In this kind of horror doll, the story is usually the same: the initial amazement at the human image brought to life, always containing something subtly scary, turns into utter terror once the doll chooses its own path. With only one conclusion: the doll must die, and the genie back in the bottle, so that order can be restored. in M3gan It means restoring family values. The doll seems to liberate the characters at first: it offers Gemma an escape from motherhood and venting to the angry impotence of the orphaned, neglected, and rebellious Cady—supported by her own super-doll-rebellious ego. For a moment, the film seems to combat oppression and gender roles, but it soon comes Business as usual: dear girl, just leave me your anger, be kind and obedient. Working lady, orphan mother: Take care of this child. The trespassing conquest has ended, and social order has been restored.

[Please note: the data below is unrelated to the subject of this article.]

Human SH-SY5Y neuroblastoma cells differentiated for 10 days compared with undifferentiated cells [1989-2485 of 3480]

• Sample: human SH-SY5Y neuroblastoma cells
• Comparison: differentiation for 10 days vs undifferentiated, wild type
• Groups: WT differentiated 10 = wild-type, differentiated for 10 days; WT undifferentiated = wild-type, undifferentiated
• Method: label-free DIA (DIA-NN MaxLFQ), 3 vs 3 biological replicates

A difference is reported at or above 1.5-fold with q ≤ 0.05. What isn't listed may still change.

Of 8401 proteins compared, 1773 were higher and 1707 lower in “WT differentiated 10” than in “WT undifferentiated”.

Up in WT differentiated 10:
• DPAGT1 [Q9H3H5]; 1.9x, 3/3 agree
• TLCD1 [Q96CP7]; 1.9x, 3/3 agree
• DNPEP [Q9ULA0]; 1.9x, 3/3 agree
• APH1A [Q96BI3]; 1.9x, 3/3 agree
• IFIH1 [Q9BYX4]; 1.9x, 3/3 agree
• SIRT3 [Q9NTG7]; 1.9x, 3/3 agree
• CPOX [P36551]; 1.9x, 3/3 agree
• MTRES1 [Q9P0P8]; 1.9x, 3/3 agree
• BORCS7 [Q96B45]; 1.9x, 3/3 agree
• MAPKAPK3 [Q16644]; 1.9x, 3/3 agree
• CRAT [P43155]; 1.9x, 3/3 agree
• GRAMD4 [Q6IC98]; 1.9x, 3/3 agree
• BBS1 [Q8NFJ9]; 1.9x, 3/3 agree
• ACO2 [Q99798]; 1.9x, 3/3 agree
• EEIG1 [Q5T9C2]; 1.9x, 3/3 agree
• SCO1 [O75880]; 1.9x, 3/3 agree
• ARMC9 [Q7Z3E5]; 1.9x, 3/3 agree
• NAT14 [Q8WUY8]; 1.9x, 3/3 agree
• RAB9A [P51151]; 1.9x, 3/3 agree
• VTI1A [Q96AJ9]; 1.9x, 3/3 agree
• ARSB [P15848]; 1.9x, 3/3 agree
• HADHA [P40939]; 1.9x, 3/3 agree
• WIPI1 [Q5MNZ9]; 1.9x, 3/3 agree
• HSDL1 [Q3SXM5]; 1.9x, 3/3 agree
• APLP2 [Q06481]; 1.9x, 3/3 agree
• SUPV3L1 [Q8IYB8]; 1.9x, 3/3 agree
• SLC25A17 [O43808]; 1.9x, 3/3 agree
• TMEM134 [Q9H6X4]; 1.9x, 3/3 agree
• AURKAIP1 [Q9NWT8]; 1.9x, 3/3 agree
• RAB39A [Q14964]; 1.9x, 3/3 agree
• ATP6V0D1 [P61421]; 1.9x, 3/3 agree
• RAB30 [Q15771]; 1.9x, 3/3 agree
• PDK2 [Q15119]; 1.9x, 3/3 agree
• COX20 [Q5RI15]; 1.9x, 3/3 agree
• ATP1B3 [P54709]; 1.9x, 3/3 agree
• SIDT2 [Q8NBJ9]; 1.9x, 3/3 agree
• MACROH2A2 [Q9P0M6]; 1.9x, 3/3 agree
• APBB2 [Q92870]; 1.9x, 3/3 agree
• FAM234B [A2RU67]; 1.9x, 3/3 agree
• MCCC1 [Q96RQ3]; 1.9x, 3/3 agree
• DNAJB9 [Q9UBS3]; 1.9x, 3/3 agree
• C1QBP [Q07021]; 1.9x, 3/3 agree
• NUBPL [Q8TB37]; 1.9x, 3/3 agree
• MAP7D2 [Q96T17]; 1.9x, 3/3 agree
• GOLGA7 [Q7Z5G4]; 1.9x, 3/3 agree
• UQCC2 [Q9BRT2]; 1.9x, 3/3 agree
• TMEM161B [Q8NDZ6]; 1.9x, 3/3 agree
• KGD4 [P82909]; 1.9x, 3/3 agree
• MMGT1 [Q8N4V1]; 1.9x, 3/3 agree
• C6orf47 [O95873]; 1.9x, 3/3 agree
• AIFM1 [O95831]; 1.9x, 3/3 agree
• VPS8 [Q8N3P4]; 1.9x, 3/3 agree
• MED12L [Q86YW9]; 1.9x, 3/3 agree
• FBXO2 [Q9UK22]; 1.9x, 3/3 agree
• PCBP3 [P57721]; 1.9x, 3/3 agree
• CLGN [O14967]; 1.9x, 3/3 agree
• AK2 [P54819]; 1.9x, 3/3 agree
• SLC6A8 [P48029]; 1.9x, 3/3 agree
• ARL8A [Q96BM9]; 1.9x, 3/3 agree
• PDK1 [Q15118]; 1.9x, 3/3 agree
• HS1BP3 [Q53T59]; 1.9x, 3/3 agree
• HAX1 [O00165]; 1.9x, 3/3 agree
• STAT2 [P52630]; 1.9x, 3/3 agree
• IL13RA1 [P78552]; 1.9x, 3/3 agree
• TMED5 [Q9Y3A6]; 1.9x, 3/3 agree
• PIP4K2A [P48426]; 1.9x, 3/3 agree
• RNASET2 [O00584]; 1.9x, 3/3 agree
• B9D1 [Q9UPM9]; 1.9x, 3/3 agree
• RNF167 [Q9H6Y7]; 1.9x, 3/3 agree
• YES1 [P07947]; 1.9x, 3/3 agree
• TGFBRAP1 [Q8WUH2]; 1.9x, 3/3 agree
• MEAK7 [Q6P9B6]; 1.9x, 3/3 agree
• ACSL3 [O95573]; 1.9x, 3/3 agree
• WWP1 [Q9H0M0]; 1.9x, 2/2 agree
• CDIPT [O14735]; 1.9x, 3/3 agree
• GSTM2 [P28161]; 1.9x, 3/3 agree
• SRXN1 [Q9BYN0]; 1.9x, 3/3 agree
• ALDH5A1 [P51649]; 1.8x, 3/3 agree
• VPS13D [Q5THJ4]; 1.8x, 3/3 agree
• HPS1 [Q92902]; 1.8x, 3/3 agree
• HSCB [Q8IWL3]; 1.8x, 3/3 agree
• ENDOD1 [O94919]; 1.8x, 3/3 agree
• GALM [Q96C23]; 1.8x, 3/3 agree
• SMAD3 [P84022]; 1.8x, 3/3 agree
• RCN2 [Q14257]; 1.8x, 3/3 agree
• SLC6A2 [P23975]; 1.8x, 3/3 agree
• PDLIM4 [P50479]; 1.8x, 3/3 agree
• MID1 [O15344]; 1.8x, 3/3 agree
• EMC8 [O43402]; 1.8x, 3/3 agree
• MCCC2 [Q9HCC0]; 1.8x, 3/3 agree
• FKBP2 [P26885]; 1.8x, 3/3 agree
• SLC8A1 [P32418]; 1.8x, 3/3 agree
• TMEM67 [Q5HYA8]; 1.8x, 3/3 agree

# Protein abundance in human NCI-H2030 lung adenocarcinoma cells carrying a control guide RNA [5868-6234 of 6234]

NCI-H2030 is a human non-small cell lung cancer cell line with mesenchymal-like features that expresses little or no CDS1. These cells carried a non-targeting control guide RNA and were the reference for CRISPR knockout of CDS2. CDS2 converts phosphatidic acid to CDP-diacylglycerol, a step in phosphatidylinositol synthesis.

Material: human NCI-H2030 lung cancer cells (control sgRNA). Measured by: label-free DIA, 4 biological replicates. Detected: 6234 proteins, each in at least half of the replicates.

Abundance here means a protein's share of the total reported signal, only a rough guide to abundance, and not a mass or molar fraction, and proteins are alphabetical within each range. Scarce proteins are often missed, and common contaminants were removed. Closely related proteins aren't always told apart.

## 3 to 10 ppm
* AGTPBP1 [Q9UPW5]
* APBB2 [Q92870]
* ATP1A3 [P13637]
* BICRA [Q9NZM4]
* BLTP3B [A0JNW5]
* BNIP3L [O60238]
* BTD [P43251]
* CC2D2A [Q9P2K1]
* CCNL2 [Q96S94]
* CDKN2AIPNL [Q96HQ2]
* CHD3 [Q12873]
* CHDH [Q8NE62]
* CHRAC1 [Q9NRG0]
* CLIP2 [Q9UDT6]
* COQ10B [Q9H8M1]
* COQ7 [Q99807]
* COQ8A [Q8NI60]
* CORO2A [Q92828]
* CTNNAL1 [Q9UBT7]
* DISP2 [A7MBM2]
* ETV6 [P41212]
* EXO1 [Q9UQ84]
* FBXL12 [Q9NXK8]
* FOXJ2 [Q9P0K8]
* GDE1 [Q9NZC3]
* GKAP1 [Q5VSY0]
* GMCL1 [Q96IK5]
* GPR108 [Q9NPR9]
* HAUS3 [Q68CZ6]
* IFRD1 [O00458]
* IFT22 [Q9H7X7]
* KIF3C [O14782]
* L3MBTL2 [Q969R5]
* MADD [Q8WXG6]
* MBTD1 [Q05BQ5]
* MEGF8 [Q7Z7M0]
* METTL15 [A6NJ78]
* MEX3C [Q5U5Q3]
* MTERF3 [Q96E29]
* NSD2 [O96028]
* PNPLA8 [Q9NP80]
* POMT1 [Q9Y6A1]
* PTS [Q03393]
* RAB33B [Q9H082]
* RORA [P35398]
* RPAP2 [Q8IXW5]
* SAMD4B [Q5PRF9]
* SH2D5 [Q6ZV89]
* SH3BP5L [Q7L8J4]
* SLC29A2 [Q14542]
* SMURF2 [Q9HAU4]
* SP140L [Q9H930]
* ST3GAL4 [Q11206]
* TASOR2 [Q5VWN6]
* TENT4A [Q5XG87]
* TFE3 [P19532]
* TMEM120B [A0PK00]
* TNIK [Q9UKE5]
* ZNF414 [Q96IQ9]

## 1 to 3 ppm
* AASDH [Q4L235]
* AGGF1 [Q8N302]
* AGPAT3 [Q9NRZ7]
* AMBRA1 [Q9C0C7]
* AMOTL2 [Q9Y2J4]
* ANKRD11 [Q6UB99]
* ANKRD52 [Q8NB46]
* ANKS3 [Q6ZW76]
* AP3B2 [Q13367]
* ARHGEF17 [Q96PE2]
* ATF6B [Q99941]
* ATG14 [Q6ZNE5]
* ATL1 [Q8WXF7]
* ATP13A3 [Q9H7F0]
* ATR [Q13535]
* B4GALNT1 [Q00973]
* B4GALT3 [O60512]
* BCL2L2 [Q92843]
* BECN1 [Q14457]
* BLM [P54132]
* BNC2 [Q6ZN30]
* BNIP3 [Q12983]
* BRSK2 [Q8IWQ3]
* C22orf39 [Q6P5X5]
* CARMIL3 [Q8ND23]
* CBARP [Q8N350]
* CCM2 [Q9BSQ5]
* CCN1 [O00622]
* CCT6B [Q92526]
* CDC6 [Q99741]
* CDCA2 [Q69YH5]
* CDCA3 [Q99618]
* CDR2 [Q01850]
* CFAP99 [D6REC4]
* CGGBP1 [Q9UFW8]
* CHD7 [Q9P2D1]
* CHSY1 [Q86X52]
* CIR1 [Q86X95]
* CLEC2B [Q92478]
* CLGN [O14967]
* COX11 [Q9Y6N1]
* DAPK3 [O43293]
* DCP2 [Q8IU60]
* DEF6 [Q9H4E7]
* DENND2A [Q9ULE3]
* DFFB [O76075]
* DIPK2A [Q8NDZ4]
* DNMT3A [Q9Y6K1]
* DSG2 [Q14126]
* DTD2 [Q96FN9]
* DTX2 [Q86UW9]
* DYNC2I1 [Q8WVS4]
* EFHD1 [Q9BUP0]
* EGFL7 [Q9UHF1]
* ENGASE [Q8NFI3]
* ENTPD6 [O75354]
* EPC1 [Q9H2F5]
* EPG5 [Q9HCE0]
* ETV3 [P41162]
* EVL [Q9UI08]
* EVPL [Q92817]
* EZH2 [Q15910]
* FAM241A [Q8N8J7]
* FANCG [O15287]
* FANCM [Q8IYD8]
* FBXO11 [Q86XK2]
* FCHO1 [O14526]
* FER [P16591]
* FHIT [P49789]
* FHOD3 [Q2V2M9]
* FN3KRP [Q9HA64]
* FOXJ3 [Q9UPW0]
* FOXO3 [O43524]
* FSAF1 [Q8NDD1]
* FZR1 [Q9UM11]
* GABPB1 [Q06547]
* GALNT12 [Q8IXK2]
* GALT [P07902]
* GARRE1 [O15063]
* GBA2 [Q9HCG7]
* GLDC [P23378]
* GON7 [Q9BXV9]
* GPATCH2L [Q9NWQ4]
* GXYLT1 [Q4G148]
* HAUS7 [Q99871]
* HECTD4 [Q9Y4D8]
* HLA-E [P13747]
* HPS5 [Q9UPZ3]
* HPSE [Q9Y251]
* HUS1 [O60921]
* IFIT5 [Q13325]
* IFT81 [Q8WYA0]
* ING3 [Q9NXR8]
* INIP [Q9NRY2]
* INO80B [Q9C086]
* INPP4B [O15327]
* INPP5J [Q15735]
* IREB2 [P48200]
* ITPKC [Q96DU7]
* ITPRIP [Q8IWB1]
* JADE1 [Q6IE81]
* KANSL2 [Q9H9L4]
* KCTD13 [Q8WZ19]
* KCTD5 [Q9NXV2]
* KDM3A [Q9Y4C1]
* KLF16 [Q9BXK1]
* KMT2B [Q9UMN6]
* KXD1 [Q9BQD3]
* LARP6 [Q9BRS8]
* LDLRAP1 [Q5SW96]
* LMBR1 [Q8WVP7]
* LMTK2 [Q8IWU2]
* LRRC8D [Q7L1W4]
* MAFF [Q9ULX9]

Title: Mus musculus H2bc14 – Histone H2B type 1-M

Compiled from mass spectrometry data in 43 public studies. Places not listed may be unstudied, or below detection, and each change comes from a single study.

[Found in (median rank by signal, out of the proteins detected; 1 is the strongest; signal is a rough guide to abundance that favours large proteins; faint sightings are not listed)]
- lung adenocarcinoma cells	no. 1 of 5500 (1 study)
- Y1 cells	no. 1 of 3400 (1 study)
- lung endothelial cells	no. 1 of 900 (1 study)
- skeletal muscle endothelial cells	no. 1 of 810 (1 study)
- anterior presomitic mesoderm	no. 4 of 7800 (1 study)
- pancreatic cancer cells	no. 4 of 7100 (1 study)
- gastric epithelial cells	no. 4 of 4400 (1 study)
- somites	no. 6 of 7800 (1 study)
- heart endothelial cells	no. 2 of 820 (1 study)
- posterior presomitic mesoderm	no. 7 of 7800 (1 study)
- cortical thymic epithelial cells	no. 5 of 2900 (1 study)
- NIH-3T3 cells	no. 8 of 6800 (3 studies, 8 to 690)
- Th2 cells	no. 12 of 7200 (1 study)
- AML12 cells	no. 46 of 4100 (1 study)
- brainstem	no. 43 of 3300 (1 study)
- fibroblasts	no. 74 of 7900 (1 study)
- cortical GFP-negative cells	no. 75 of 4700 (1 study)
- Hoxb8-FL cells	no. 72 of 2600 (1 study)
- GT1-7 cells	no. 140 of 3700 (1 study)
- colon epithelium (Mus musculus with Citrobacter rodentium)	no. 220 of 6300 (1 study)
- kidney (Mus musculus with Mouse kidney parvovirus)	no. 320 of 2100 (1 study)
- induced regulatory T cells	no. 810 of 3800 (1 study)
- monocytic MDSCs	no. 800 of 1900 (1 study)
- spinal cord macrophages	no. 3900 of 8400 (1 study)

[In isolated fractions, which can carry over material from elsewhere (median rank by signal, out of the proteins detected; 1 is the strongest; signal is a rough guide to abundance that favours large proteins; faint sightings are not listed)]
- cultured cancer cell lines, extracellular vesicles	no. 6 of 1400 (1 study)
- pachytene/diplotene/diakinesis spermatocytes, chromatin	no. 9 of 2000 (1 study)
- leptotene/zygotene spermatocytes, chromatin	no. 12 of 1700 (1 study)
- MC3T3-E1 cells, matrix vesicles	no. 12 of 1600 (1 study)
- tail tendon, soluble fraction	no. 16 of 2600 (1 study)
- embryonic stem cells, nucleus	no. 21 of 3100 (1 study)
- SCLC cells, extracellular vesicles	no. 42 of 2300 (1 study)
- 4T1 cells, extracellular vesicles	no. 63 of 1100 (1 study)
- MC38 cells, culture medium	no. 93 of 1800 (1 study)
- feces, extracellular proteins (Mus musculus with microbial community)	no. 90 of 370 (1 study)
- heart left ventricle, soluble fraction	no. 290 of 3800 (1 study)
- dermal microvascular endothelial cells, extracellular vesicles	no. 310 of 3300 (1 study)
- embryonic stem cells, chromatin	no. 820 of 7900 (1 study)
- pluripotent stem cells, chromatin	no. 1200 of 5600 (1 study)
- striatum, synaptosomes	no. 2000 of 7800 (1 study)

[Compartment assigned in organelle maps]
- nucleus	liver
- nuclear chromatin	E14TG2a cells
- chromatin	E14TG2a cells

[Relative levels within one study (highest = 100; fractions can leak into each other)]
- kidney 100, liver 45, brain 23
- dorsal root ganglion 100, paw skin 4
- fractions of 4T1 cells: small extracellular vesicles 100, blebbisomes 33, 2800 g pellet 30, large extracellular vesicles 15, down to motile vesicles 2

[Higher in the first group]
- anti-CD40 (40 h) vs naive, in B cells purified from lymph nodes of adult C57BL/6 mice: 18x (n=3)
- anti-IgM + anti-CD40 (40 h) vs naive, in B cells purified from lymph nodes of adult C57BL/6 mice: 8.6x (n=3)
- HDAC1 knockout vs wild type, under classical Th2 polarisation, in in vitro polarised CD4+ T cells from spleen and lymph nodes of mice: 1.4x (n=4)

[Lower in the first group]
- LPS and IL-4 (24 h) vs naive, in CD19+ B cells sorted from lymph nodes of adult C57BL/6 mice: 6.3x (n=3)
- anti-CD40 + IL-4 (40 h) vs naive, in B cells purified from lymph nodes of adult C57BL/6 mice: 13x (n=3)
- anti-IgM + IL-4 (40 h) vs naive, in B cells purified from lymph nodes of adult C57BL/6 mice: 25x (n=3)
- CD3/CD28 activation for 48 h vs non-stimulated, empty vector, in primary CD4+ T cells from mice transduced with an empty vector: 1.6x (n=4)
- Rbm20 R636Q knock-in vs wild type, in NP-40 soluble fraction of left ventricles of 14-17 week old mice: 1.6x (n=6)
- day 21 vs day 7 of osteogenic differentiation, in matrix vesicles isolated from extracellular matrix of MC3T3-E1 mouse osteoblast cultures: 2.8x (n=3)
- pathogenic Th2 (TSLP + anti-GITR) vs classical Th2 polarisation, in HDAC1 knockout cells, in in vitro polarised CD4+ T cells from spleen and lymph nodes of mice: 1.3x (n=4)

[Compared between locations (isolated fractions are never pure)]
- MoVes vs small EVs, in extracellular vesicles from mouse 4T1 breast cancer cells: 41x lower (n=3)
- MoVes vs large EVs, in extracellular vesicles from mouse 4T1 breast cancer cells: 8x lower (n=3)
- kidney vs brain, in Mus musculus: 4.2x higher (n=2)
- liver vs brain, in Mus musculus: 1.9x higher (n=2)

How do M3gan Fits into a long tradition of (American) genre films where the supernatural doll is short, diabolical, impossible, because the unnatural lives, outlines American literature schoolt Victoria Nelson in her excellent book The secret life of dolls (Harvard University Press, 2001), which should be required reading in film schools. In it, Nelson spins seamlessly the off-roading of the cultural history of dolls, as an image of man, from prehistoric images of fertility ascribed with magical powers as a deity or talisman. At the heart of the puppet stories of Western visual art, literature, and cinema is the profound connection between the human protagonist and his alter-ego, who is at once a counterpart, as the bearer of a radically different, more complete, and true personality. . All qualities—good or bad, human or superhuman, demonic or divine—that have no place in ourselves are ascribed to the doll (the motion picture). As the embodiment of ideas and qualities that transcend the common human self-image, the doll provides an opportunity to play with.